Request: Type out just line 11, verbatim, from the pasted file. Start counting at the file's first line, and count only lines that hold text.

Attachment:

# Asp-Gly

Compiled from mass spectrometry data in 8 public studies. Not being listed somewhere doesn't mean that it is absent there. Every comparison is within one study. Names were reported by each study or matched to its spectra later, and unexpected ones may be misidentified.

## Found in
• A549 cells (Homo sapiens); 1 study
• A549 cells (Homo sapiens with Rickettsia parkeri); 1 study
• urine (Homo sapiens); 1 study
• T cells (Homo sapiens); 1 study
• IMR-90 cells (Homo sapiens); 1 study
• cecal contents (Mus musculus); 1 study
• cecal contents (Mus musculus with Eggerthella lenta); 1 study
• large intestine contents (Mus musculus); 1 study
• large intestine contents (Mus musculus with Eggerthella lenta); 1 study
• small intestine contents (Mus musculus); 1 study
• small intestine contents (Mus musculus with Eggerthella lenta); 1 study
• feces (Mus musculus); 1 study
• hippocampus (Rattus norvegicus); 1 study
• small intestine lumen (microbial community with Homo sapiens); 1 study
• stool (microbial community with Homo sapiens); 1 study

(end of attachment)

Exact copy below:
• large intestine contents (Mus musculus); 1 study